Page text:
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How graduate funding works: Graduate cost of attendance

The annual graduate student budget, or cost of attendance, is the total price of an MIT education—per student, per year.

The cost of attendance is the total amount we estimate it will cost a graduate student to attend MIT for one year. ⁠It includes costs that are billed by MIT, such as tuition, housing, and dining, and estimates for other expenses, such as books, supplies, and personal expenses. We use this budget to determine the loan eligibility01 Loan eligibility is the maximum amount you can borrow in loans in a given year   for every student.

Cost of attendance

The chart below is an account of costs and fees associated with an MIT graduate education prior to any stipends or aid.

  • The standard academic year of September–May is shown in the 9-month cost column.
  • The 12-month cost column is used if a student is also registered for the summer academic session.

Please note: If your student health insurance is covered via a Fellowship, Research Assistant or Teaching Assistant appointment, you are still responsible for the enrollment and cost of the Student Extended Health Insurance premium for a spouse or partner and any dependents.

2021–2022 cost of attendance

Expense 9-month Cost 12-month Cost
Tuition*02 Tuition covers your specific graduate program.   $55,510 $74,685
Fees03 These help fund student clubs, organizations, and the sports and fitness center.   $368 $368
Health insurance**04 The MIT Student Extended Insurance Plan is a comprehensive insurance plan that meets state and federal health insurance requirements and J-1 visa requirements. Learn more on the <a href="https://medical.mit.edu/mit-health-plans/student-health-plans" target="_blank" rel="noopener noreferrer">MIT Medical website</a>.   $3,089 $3,089
Housing05 We want to give applicants a realistic assessment of the costs associated with a graduate education. Living costs in the Cambridge and Greater Boston area are among the highest in the United States. To see a further breakdown of possible living expenses, please visit our <a href="https://gradadmissions.mit.edu/costs-funding/estimated-living-expenses" target="_blank" rel="noopener noreferrer">Graduate Admissions website</a>.   $15,750 $21,000
Food06 Food budgets vary depending on the individual, but we use the following numbers to calculate your loan eligibility.   $6,225 $8,300
Books & supplies07 This out-of-pocket expense can vary depending on the student, but we use these numbers to calculate your loan eligibility.   $930 $1,240
Personal08 This out-of-pocket expense varies a lot depending on the student, but we use these numbers to calculate your loan eligibility. This covers things like clothes, laundry, phone, Internet, and personal care.   $6,232 $8,310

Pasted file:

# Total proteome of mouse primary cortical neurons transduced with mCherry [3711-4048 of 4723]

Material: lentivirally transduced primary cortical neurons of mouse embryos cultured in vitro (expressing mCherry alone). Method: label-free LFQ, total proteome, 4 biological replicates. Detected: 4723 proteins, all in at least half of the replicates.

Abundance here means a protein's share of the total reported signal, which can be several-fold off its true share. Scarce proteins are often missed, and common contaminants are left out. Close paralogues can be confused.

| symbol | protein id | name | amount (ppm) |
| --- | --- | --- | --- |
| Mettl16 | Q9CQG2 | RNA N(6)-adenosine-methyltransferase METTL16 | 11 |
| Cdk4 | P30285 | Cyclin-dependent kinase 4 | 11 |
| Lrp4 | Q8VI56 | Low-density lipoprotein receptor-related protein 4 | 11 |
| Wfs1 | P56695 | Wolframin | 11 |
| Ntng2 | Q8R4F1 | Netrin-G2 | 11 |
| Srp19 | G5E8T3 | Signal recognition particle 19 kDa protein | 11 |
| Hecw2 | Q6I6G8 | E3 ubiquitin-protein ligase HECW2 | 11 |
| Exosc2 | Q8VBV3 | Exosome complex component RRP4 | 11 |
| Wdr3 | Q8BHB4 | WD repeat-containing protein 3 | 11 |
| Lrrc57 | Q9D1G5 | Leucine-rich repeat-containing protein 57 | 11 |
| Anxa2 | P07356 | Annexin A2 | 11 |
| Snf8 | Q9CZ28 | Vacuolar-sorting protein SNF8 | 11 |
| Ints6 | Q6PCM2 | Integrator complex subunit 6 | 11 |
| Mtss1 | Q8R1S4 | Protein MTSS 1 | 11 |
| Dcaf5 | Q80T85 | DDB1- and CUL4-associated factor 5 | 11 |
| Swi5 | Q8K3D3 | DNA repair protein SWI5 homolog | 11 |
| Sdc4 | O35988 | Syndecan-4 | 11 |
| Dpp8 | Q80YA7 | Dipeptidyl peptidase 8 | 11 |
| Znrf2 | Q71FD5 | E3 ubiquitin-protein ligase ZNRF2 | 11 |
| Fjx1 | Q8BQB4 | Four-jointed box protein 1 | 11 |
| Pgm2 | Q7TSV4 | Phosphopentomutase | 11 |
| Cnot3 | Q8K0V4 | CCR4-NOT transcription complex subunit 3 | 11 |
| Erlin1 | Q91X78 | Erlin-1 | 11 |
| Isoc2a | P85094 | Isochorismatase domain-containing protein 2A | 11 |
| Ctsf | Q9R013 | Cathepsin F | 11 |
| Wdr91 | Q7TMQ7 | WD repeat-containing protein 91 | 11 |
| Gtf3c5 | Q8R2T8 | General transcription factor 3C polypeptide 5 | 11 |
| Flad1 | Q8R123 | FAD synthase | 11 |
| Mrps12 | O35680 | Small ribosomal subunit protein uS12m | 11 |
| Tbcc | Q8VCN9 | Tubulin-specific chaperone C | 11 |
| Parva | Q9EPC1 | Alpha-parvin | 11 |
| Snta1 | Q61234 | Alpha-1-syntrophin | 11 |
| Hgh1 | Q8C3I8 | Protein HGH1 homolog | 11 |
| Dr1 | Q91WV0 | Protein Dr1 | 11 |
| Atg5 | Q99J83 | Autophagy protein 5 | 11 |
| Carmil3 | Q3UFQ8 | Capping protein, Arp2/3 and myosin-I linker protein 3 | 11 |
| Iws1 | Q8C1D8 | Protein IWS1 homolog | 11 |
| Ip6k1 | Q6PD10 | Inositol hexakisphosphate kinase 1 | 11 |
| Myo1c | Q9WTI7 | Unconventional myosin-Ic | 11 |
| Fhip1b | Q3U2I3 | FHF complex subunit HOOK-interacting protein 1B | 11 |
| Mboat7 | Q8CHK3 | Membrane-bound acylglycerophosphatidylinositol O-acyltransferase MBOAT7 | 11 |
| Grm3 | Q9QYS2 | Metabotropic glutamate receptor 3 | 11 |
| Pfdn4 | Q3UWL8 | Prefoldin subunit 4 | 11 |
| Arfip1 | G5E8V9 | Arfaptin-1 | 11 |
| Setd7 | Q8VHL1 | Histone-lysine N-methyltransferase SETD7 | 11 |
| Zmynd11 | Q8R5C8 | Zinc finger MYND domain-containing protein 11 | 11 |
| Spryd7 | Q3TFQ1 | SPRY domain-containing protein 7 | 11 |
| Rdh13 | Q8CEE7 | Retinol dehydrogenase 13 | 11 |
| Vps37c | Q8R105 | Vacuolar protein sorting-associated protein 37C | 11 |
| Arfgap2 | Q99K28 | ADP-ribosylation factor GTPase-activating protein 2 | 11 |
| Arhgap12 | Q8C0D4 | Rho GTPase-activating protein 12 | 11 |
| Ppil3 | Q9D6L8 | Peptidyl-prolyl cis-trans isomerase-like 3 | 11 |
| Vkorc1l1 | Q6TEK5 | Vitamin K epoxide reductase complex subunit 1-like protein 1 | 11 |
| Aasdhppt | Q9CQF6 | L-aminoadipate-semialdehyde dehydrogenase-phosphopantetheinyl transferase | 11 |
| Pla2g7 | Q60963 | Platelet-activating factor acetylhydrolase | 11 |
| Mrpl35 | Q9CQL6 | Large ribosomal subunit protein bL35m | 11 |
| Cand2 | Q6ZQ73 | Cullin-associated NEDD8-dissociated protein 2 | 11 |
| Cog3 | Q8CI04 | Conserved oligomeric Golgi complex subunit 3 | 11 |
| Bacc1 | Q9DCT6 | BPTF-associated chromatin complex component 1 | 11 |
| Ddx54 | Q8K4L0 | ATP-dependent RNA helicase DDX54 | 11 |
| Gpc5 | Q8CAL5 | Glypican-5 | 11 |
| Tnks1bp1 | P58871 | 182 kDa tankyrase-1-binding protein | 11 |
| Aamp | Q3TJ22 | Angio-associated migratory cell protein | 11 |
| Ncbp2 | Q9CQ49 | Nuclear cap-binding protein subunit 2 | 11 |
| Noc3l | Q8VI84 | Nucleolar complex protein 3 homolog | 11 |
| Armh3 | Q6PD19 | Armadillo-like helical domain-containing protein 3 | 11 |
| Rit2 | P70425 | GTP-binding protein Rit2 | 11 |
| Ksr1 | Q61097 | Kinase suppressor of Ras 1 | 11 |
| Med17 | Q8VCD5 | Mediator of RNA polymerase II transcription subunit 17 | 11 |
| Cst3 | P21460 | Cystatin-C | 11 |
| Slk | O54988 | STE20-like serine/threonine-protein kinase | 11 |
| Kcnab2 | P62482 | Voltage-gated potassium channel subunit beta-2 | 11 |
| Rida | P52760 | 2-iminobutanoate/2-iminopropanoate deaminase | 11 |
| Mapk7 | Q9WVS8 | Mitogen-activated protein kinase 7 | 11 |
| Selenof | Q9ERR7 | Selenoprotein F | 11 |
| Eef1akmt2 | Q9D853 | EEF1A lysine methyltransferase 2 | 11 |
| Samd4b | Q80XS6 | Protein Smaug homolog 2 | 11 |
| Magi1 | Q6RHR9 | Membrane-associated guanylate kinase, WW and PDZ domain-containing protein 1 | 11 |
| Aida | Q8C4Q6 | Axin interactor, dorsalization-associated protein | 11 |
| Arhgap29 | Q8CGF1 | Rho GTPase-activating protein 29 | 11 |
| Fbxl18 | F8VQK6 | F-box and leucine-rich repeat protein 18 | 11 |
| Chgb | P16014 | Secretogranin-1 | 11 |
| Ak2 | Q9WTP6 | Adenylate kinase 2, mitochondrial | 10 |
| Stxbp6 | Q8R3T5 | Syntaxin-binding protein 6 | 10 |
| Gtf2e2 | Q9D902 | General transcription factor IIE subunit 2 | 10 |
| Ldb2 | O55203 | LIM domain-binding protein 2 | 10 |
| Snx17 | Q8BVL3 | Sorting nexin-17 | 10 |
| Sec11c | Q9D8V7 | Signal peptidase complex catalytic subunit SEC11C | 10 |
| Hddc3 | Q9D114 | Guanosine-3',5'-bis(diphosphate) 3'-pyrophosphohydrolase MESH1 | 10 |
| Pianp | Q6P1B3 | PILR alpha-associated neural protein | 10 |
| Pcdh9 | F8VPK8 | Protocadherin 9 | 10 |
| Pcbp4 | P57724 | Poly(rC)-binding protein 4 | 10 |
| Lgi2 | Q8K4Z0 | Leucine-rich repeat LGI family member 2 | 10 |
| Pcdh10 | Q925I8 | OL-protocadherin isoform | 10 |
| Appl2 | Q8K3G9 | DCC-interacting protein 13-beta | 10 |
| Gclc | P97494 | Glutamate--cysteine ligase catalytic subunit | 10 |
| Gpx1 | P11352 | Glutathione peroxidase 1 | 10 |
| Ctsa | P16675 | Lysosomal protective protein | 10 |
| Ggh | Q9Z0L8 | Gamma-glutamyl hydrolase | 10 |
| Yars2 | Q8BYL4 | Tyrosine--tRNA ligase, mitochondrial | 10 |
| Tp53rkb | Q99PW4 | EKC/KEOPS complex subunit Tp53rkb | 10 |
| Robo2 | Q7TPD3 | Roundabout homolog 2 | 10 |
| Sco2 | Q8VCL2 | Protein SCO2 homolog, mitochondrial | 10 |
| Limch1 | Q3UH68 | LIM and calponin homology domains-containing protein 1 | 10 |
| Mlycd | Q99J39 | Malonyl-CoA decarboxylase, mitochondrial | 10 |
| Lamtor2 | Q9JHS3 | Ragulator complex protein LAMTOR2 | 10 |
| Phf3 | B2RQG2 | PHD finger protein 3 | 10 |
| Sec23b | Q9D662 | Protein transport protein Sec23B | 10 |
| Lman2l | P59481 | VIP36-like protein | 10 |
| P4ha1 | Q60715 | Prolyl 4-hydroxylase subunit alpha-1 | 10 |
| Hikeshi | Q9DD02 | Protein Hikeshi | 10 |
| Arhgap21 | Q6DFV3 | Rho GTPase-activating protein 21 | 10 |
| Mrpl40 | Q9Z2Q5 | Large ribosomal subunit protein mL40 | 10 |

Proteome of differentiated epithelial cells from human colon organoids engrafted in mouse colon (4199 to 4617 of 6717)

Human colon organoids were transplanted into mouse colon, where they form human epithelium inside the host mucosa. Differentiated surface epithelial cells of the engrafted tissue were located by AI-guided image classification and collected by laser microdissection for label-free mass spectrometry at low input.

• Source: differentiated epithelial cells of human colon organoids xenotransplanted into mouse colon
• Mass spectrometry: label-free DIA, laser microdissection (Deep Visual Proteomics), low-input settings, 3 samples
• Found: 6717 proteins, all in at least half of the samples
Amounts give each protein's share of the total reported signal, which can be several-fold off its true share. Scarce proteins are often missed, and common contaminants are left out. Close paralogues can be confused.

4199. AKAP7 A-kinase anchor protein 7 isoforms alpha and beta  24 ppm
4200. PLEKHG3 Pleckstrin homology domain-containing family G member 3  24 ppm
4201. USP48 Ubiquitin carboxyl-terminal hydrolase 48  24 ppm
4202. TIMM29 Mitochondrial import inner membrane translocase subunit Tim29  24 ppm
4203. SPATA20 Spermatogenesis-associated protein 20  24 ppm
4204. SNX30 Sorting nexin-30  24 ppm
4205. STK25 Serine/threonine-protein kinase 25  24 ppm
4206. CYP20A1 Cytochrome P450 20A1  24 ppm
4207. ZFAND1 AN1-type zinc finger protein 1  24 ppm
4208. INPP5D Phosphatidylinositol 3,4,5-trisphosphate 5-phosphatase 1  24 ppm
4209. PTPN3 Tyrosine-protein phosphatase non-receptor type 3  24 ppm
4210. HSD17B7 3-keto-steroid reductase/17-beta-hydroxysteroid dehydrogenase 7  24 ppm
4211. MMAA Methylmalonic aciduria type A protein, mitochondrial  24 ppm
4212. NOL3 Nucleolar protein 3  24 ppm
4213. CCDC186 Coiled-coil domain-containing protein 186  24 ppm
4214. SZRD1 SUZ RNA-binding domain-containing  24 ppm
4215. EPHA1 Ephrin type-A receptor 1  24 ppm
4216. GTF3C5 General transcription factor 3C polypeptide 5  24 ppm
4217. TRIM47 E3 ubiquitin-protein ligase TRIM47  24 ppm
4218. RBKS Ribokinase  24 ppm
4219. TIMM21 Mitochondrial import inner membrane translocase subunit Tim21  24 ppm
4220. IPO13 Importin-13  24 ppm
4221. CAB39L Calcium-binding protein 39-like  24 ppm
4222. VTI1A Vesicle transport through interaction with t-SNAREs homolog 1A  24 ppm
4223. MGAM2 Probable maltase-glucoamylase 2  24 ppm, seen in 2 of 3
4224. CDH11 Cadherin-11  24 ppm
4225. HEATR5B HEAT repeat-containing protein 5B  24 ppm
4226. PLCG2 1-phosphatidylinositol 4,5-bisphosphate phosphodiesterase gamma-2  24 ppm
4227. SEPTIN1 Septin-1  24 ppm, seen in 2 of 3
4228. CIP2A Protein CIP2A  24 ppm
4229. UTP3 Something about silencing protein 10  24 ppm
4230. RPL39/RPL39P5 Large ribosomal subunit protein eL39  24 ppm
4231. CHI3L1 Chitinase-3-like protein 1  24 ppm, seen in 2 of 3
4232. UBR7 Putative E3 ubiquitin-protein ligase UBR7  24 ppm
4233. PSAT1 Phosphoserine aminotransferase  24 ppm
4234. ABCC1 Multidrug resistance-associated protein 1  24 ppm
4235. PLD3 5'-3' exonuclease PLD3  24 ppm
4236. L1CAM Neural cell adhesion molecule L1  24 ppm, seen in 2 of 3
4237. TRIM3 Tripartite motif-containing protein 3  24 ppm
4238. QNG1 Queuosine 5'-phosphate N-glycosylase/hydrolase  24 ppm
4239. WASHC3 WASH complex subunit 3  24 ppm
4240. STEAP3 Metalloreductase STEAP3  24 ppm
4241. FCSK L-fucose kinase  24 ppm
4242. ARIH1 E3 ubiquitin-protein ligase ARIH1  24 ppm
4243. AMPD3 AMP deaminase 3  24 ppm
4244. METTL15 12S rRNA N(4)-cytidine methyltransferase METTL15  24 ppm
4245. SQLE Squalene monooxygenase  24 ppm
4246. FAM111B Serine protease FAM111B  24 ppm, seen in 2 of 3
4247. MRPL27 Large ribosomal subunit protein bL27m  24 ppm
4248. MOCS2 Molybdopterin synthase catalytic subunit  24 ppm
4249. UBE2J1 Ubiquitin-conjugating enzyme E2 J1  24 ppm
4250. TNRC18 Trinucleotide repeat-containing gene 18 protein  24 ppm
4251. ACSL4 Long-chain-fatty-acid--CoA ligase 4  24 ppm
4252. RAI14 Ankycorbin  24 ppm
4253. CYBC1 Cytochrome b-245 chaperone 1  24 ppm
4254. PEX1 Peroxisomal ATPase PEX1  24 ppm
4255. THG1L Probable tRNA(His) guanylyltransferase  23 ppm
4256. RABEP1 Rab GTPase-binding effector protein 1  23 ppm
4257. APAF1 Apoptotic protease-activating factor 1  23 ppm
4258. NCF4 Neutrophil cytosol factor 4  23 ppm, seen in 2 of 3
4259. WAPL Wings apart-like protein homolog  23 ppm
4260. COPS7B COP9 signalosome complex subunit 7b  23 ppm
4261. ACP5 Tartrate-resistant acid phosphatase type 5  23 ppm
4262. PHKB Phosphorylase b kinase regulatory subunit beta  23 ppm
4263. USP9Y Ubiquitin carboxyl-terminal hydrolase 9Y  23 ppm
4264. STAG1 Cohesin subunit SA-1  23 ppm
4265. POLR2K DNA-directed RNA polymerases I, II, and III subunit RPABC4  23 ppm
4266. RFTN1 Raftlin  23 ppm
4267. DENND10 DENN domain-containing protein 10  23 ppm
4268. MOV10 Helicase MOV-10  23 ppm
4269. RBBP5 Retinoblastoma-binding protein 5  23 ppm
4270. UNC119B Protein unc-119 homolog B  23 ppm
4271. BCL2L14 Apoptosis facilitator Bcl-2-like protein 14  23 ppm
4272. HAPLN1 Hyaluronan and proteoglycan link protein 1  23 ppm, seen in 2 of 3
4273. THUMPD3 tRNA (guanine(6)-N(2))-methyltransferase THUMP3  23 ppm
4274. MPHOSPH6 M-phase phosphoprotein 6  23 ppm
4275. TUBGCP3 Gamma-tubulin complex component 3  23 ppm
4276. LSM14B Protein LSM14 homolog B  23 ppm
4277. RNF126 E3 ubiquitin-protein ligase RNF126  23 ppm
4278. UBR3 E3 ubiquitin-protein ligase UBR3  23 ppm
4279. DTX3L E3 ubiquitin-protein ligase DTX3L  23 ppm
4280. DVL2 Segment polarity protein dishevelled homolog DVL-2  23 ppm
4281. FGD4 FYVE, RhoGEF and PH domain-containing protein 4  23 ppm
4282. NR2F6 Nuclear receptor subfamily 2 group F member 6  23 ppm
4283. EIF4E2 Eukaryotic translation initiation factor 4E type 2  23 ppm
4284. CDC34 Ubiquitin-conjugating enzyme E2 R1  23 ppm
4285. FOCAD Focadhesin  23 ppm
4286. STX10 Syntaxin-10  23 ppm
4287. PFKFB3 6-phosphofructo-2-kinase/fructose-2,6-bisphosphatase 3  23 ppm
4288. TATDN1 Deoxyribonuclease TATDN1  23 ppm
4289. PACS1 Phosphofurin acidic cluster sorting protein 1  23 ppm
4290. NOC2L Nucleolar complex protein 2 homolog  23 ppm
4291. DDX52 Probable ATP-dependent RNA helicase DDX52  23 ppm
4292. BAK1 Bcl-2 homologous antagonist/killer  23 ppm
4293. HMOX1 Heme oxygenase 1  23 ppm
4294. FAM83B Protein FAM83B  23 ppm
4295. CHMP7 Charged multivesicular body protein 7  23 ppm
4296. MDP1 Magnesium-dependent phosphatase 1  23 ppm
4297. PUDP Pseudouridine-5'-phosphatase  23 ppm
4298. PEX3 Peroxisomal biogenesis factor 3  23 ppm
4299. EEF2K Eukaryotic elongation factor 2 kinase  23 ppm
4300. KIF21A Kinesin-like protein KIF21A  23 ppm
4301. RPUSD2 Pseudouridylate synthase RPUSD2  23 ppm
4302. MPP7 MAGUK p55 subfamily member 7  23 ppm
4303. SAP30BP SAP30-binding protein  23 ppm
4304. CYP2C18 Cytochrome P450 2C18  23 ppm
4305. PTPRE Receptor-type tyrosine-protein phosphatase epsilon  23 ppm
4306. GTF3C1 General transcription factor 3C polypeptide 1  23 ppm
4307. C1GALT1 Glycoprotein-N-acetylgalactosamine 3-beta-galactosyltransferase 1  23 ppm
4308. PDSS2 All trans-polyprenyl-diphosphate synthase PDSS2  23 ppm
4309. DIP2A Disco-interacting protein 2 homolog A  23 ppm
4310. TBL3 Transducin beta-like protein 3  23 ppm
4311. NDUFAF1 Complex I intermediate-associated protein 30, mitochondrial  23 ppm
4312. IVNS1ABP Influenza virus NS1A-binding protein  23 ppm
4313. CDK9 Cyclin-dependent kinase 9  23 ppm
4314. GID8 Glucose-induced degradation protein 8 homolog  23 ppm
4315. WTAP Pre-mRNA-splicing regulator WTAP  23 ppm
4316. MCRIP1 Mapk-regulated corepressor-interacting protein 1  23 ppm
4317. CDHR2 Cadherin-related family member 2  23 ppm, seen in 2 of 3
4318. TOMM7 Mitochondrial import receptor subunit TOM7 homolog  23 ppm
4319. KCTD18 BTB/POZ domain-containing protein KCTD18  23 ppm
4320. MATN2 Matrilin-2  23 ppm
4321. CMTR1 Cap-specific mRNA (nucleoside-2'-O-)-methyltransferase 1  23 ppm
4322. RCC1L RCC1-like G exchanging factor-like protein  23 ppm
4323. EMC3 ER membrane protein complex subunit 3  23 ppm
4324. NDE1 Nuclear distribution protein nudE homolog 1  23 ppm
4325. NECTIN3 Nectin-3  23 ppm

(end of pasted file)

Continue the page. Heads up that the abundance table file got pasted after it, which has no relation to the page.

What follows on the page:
Transportation09 This includes your transportation around the city (MIT subsidizes 50% of the cost of <a href="https://web.mit.edu/facilities/transportation/tpass/students.html" target="_blank" rel="noopener noreferrer">MBTA T-passes</a>), as well as money used to travel to and from campus.   $2,250 $3,000
Total10 This is the "full" price, <strong>before</strong> any loans are applied.   $90,354 $119,992

*Graduate programs at the Sloan School of Management have their own tuition, and certain other graduate programs at MIT also employ “non-standard” tuitionSpecial students and visiting students should refer to the tuition and fee information specific to them.

**Health insurance is only included in the cost of attendance if enrolled in the MIT Student Extended Health Insurance.

What if my expenses are higher than the cost of attendance estimates?

When looking at loan options, the maximum amount you may borrow is the total cost of attendance amount, minus any financial aid you receive from MIT or outside sources (this includes funding from employers). If you do not see the funding you received, or will receive, reported in your financial aid award, please reach out to us at sfs@mit.edu as this will impact your loan eligibility.

Federal Loan fees will be automatically included in your loan borrowing eligibility.

If your actual living expenses are significantly higher than the cost of attendance, you can submit an appeal and we may be able to adjust your budget and increase your loan eligibility. Visit the loan appeals page for details.

  1. Loan eligibility is the maximum amount you can borrow in loans in a given year back to text
  2. Tuition covers your specific graduate program. back to text
  3. These help fund student clubs, organizations, and the sports and fitness center. back to text
  4. The MIT Student Extended Insurance Plan is a comprehensive insurance plan that meets state and federal health insurance requirements and J-1 visa requirements. Learn more on the MIT Medical website. back to text
  5. We want to give applicants a realistic assessment of the costs associated with a graduate education. Living costs in the Cambridge and Greater Boston area are among the highest in the United States. To see a further breakdown of possible living expenses, please visit our Graduate Admissions website. back to text
  6. Food budgets vary depending on the individual, but we use the following numbers to calculate your loan eligibility. back to text
  7. This out-of-pocket expense can vary depending on the student, but we use these numbers to calculate your loan eligibility. back to text
  8. This out-of-pocket expense varies a lot depending on the student, but we use these numbers to calculate your loan eligibility. This covers things like clothes, laundry, phone, Internet, and personal care. back to text
  9. This includes your transportation around the city (MIT subsidizes 50% of the cost of MBTA T-passes), as well as money used to travel to and from campus. back to text
  10. This is the "full" price, before any loans are applied. back to text